Bogard v. Village of Oak Park et al

Filing 14

MEMORANDUM Order All four counts and hence the Complaint and this action itself- - must and are dismissed. Once again, the dismissal of Counts III and IV is without prejudice to the potential pursuit of those contentions in a state court of competent jurisdiction. Signed by the Honorable Milton I. Shadur on 7/31/2009:Mailed notice(srn, )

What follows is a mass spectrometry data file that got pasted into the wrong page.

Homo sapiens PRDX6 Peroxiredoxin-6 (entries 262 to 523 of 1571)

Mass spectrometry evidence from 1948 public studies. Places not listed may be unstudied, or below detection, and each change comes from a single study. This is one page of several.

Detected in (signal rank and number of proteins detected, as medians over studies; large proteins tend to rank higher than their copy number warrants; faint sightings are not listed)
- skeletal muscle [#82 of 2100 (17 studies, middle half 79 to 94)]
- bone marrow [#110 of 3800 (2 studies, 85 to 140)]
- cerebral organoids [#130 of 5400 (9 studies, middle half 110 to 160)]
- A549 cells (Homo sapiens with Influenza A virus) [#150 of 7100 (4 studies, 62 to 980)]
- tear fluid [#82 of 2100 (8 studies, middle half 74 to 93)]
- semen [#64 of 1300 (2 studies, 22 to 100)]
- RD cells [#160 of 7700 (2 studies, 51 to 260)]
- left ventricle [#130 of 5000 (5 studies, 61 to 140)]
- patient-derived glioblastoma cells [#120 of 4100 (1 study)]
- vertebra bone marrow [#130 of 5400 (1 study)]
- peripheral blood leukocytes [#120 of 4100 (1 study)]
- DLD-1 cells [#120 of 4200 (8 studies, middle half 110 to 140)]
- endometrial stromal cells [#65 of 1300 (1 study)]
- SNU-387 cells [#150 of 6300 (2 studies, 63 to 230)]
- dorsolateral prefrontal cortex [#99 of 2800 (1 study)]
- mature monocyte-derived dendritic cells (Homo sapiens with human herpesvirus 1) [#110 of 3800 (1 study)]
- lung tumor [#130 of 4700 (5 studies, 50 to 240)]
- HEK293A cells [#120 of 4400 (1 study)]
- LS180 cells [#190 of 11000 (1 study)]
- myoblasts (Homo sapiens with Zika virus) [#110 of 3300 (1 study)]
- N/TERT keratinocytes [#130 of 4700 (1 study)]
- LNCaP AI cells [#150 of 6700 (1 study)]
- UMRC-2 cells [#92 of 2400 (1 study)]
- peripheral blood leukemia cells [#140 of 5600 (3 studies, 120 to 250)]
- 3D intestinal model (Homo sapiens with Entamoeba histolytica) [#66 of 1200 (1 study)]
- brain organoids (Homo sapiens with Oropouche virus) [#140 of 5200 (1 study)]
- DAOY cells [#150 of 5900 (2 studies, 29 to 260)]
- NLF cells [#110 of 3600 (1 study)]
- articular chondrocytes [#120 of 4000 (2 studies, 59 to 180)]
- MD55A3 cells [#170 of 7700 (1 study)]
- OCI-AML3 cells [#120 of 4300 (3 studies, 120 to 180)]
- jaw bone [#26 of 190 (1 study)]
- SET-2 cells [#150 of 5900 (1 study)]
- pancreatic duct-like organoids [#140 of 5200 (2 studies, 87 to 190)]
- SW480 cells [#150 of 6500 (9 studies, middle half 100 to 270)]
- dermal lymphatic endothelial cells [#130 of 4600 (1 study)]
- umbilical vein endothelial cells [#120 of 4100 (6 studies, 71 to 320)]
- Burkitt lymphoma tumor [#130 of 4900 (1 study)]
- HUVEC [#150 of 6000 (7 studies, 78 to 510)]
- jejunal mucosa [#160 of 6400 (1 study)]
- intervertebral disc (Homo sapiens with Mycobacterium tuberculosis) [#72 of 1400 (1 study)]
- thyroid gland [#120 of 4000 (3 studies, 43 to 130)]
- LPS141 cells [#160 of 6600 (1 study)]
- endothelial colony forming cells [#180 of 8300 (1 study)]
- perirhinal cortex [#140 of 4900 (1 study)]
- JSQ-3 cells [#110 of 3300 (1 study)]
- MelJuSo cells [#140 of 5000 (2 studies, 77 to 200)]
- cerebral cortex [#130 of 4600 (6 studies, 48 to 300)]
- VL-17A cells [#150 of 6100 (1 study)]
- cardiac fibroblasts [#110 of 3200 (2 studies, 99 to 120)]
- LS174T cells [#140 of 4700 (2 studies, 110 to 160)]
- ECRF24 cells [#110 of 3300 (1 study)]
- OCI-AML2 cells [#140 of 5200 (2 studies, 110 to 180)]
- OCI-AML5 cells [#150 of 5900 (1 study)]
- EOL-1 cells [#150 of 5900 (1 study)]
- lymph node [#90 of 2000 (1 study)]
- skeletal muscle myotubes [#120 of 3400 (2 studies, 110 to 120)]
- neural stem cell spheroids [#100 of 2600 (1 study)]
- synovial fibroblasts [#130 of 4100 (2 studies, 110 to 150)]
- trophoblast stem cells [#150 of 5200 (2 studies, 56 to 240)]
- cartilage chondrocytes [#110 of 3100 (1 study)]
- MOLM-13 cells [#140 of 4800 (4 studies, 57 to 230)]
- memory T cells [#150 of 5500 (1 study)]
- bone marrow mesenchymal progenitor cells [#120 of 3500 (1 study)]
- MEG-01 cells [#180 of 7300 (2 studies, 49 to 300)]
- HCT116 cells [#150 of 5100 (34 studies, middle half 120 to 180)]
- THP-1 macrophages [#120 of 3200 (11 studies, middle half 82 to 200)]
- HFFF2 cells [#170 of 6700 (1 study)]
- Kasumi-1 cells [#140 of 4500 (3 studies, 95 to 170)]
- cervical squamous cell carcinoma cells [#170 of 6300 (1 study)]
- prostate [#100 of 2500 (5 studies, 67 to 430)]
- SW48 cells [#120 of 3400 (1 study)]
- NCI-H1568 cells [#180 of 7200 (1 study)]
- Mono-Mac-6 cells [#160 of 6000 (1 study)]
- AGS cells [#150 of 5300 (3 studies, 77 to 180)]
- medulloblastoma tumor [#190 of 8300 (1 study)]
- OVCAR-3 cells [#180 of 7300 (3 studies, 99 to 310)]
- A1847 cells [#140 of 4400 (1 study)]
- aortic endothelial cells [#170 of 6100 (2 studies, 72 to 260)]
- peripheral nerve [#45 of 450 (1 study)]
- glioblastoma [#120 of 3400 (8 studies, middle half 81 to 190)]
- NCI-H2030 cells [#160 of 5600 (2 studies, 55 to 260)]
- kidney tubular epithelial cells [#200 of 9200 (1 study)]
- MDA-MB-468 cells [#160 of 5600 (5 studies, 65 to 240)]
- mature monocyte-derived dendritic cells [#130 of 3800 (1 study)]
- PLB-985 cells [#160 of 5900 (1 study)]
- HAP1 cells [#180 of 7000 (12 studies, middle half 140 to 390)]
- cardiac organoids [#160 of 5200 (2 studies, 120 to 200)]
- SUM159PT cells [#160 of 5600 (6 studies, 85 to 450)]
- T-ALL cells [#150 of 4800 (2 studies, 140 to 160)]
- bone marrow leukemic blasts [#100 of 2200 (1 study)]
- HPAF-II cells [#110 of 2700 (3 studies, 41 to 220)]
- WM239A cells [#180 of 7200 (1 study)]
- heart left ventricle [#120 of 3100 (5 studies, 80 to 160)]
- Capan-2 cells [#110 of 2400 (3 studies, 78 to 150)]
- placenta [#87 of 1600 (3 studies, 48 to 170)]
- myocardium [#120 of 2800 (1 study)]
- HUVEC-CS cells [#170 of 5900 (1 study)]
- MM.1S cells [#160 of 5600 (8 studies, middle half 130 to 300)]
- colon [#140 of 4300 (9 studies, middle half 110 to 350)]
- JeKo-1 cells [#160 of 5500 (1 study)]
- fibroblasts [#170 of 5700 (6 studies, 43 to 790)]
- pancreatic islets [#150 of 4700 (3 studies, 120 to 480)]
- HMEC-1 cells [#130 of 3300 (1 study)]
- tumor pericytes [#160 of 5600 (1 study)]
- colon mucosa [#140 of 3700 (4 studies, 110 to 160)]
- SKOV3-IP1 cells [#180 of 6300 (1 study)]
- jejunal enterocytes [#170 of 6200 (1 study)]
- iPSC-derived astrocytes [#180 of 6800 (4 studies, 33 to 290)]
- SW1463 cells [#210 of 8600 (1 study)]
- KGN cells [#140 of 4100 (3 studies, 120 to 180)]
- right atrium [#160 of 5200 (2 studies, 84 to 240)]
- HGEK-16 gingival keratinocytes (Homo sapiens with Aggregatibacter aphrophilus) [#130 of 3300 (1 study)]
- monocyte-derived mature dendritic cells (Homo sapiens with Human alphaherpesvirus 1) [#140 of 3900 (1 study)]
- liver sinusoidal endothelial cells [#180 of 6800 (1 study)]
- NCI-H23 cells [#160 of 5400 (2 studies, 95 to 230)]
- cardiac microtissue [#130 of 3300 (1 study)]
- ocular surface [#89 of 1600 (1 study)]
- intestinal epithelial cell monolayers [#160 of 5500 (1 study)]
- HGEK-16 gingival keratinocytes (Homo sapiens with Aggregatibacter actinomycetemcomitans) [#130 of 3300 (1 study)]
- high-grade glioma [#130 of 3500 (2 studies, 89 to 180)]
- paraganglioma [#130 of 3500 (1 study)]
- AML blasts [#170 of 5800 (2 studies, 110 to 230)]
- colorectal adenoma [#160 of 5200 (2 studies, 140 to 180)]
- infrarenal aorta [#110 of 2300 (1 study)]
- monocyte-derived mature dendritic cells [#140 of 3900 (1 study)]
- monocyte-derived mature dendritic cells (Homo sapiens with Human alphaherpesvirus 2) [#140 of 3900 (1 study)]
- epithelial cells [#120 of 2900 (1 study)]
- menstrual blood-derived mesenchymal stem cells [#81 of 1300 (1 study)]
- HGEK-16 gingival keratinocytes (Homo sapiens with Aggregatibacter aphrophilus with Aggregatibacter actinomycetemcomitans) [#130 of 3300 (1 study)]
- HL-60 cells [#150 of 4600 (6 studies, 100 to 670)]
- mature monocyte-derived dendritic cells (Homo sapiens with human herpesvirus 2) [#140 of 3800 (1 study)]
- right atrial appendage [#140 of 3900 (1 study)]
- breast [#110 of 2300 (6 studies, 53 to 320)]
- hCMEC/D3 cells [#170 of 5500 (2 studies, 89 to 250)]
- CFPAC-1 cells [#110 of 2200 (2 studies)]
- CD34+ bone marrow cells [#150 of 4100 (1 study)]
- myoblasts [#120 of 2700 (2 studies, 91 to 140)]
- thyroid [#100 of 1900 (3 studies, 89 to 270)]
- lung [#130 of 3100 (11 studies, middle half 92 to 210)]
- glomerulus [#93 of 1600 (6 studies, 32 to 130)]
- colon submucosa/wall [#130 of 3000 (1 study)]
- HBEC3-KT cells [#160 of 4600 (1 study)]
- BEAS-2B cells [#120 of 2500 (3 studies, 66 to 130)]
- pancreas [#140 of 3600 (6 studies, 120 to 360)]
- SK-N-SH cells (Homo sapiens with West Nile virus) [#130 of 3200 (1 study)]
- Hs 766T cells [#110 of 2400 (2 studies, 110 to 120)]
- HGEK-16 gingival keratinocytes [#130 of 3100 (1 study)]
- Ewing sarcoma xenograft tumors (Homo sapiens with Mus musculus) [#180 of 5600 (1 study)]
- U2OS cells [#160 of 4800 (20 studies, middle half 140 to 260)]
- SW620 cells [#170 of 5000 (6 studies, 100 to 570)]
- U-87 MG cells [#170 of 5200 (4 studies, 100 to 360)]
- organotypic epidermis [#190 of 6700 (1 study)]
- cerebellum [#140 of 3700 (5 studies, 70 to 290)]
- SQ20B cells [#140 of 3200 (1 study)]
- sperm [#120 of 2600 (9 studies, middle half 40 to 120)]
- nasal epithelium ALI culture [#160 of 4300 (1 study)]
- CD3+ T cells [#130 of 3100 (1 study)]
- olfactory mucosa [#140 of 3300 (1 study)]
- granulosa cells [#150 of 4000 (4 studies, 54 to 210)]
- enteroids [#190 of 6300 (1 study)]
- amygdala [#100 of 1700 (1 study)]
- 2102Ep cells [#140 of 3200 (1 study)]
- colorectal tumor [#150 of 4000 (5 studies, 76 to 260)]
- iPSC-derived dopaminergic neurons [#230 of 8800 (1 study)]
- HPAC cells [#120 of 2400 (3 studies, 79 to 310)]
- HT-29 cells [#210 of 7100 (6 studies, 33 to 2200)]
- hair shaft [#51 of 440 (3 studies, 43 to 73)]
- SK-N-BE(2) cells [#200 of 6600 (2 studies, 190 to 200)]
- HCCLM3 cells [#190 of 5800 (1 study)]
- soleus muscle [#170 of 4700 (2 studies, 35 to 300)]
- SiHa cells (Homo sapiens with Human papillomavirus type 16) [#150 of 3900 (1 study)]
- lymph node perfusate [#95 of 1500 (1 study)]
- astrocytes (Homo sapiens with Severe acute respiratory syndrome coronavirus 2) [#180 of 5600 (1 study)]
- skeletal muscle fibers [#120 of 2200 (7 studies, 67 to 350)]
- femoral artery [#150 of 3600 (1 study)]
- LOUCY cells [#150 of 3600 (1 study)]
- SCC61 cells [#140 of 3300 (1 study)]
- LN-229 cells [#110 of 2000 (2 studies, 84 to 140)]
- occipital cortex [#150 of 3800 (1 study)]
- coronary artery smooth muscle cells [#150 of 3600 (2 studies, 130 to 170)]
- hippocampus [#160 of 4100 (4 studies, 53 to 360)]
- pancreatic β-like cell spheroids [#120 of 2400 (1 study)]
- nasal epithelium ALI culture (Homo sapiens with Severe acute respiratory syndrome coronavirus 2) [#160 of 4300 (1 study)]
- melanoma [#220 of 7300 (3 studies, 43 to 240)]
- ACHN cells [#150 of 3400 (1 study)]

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IN THE UNITED STATES DISTRICT COURT FOR THE NORTHERN DISTRICT OF ILLINOIS EASTERN DIVISION JAMES R. BOGARD, Plaintiff, v. VILLAGE OF OAK PARK, et al., Defendants. ) ) ) ) ) ) ) ) ) No. 09 C 3530 MEMORANDUM ORDER Village of Oak Park and three of its upper echelon Fire Department personnel (collectively "Oak Park Defendants") have filed a motion to dismiss this action brought by James Bogard ("Bogard") against them and Bernard O'Reilly ("O'Reilly"), with Complaint Count I labeled a "wrongful taking" claim advanced under the asserted auspices of 42 U.S.C. 19831 and with three other counts appended--one brought under Section 1985 (Count II)2 and the other two (Counts III and IV) sounding in state law. Bogard's memorandum in response to the motion has rendered the matter ripe for decision. As a preliminary matter, any attempted conspiracy-based All further references to Title 42's provisions will simply take the form "Section--." Bogard's Complaint is puzzling in that respect. Complaint 1 specifically includes Section 1985 in its statement of jurisdictional sources, but the Count II caption reads "Conspiracy Claim in Violation of 42 U.S.C. 1983." Because Section 1985 is expressly framed in terms of conspiracy while Section 1983 is not, this Court will accept Complaint 1 at face value. As it turns out, however, it makes no difference which of the two Title 42 sections is actually being invoked in Count II. 2 1 invocation of Section 1985 can play no arguable role here--for nearly four decades it has been firmly established that the Section's coverage is limited to claims of racial or otherwise class-based invidiously discriminatory animus--Griffin v. Breckenridge, 403 U.S. 88, 102 (1971), the seminal decision in that respect, has been adhered to in almost countless decisions everywhere (see, e.g., Brokaw v. Mercer County, 235 F.3d 1000, 1024 (7th Cir. 2000)). Nothing of that sort has been alleged here, so that the only potential source of original subject matter jurisdiction must stem from a claimed Section 1983 violation.3 And if Bogard fails on that score, the two state law claims will lack any federal anchor and must be dismissed as well--although, in that instance, without prejudice to their possible assertion in a state court of competent jurisdiction. That places the sole focus on Count I, as to which Bogard charges that the Oak Park Defendants (acting through the three Fire Department principals) "intentionally and maliciously deprived Plaintiff of his property, business and reasonable prospective economic interests without due process of law and after realizing that there was a mistaken, without just compensation."4 But that claim runs head on into the firmly Because O'Reilly has been targeted only in Count II, what has been said here scotches Bogard's claim against him. Relatedly, Complaint 25 (part of Count II) alleges that Oak Park Defendants' complained-of conduct adduced by Bogard was 2 4 3 established principle that the type of regulatory taking asserted by Bogard (see Palazzolo v. Rhode Island, 533 U.S. 606, 617 (2001)) requires, as precondition to a plaintiff's venturing into the federal court, the exhaustion of state remedies that could provide the property owner with the "just compensation" guaranteed by the Fifth Amendment. As Peters v. Village of Clifton, 498 F.3d 727, 731-32 (7th Cir. 2007) has recently reconfirmed the controlling holding in that respect in Williamson County Regional Planning Comm'n v. Hamilton Bank of Johnson County, 473 U.S. 172 (1985): "The Fifth Amendment does not proscribe the taking of property; it proscribes taking without just compensation." Williamson County, 473 U.S. at 194, 105 S.Ct. 3108. * * * Because "[n]o constitutional violation occurs until just compensation has been denied," Williamson County, 473 U.S. at 195 n. 13, 105 S.Ct. 3108, the Supreme Court has crafted a special ripeness doctrine that applies to claims arising under the Takings Clause. Because Bogard has not sought to pursue any state court remedies, his Count I (and perhaps Count II) Section 1983 claim fails for lack of ripeness. As stated earlier, that means that all four Counts--and intended "to obtain for public use without paying just compensation to its lawful owner, the Plaintiff, the real property commonly known as 808 Forest Avenue, Oak Park, Illinois." And the next paragraph, Complaint 26, similarly goes on to speak of Bogard's right "to be free from deprivation of property without just compensation." 3 hence the Complaint and this action itself--must be and are dismissed. Once again, the dismissal of Counts III and IV is without prejudice to the potential pursuit of those contentions in a state court of competent jurisdiction. ________________________________________ Milton I. Shadur Senior United States District Judge Date: July 31, 2009 4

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